I have to wonder about the passel of alleged conservative commentators who keep saying “We’ve got to send the children back to school! Got to!” Even if they have to do all kinds of awkward things to keep the kiddies Safe from the Wuhan Communist Death Virus. Come September–only six weeks away–we’ve gotta re-open the schools.
Why? Millions of kids are now learning at home. Why send them back to public school?
Uh… for “socialization”? Yeah, that’s it! Socialization! They gotta be in school so they can have socialization.
That means socialization by other kids, your age-group peers. God help us.
Weren’t these guys ever kids themselves? Don’t they remember? Hey! Hello! Who encouraged you, when you were a kid, in every bad thing you ever did? Who did them with you, did them first, dared you to do them?
That kind of socialization, the kind offered by the public schools, no one needs. The lesson that your age-group peers are the most important people in the world, way more important than your boring old family, and that conforming to their style, their wishes, and their expectations is the most important thing that you can do–that’s the No. 1 lesson that you learn in public school.
God pity us, how we’re paying for handing our kids over to marxist education theorists and damned fools–to be “educated” by them! And then we’ve got our public colleges and universities to finish the job.
We have a golden opportunity, just now, to get out from under the boot-heel of public education.
Please let’s not blow it.
15 comments on “Back to School? Are You Sure?”
Even when I was a child, the schools were not a wholesome environment. I can’t even imagine what they are like today.
Ask Whiterabbit. He’s still subbing.
Hear Hear! My thoughts exactly!
Perhaps this is a blessing in disguise.
One problem is that many two-income families can’t afford to have one parent stay home with the children and home-school them. But a bigger problem is that a lot of (shall we say?) welfare-dependent parents can barely read and write themselves, so they wouldn’t be able to home school even if they’d want to.
I’ve read that some communities are developing home-schooling “pods,” in which families pool their resources to hire private teachers for a group of students or rotate teaching different subjects themselves. These pods aren’t sorted by artificial age-based grades, but adapt the lessons to individual students’ knowledge and progress — sort of like the old one-room schoolhouses. But again, many poorer or isolated families may not have the knowledge or resources for these pods. And besides, the teachers’ unions would never stand for it. They’d have their stooges in the legislature (or governors’ mansions) outlaw this kind of schooling — on a public health basis of course, ahem ahem.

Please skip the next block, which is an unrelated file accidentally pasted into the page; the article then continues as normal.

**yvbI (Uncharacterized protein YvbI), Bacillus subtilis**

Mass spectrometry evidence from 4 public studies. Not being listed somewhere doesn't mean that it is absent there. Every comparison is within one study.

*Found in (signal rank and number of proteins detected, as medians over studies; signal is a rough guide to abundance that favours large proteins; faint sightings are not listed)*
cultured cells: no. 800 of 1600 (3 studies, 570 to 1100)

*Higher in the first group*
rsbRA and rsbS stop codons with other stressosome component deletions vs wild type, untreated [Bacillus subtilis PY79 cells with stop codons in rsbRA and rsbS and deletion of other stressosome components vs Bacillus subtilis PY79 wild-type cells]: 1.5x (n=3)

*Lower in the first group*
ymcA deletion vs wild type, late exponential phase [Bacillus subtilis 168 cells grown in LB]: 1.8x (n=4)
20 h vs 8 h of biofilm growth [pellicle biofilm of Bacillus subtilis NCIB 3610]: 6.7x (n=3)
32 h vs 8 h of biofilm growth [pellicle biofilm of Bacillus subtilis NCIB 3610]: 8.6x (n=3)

Middle-class Roman families used to do exactly the same thing–hire a tutor to serve the kids in several families.
That’s actually a brilliant idea, and they can tell teachers’ union to go pound sound. I don’t see why this couldn’t work even in poorer communities if they pooled enough of their resources together.
That’s actually the original concept of the schools in America. They were community-based and the teachers answered to the parents.
Now they answer only to their unions.
While I was blessed to have a husband with a job that could support us while I homeschooled our daughters, I have met people who managed all kinds of ways to work it out. One couple, the wife worked outside the home while the husband, an IT guy, worked from home. I have known single mothers who started home based businesses so they could stay home to raise their children (one taught herself to be a silversmith and made jewelry). Others were able to have one parent work days, the other nights, so that there was always someone available with the kids. Etc.
I recall one couple I knew where the husband was a naval officer, and the wife worked as an accountant. She didn’t want to work outside the home – especially after they finally had a baby, after years of trying – but felt she had no choice. Then one day, she stopped and calculated the costs of her having a job, from gas and vehicle costs to commute, to lunches, to her office wardrobe, etc. By the time it was all accounted for, she realized she was bringing in a whole $90 a month extra.
She quit her job shortly after.
I’ve seen that pattern many times.
Ah, the “S” word! Socialization!
Every homeschooling parent around has had that one thrown at them, repeatedly. When we were still homeschooling and i was part of various online support groups, there were frequent discussions helping newbies address it.
I found this video earlier today that I thought you might find interesting, what with people saying kids should wear masks to go back to school.
Wow, that guy’s slick! But I’m not going to say anything that might give him away.
Pretty interesting indeed, considering what we have to do these days to placate Big Brother.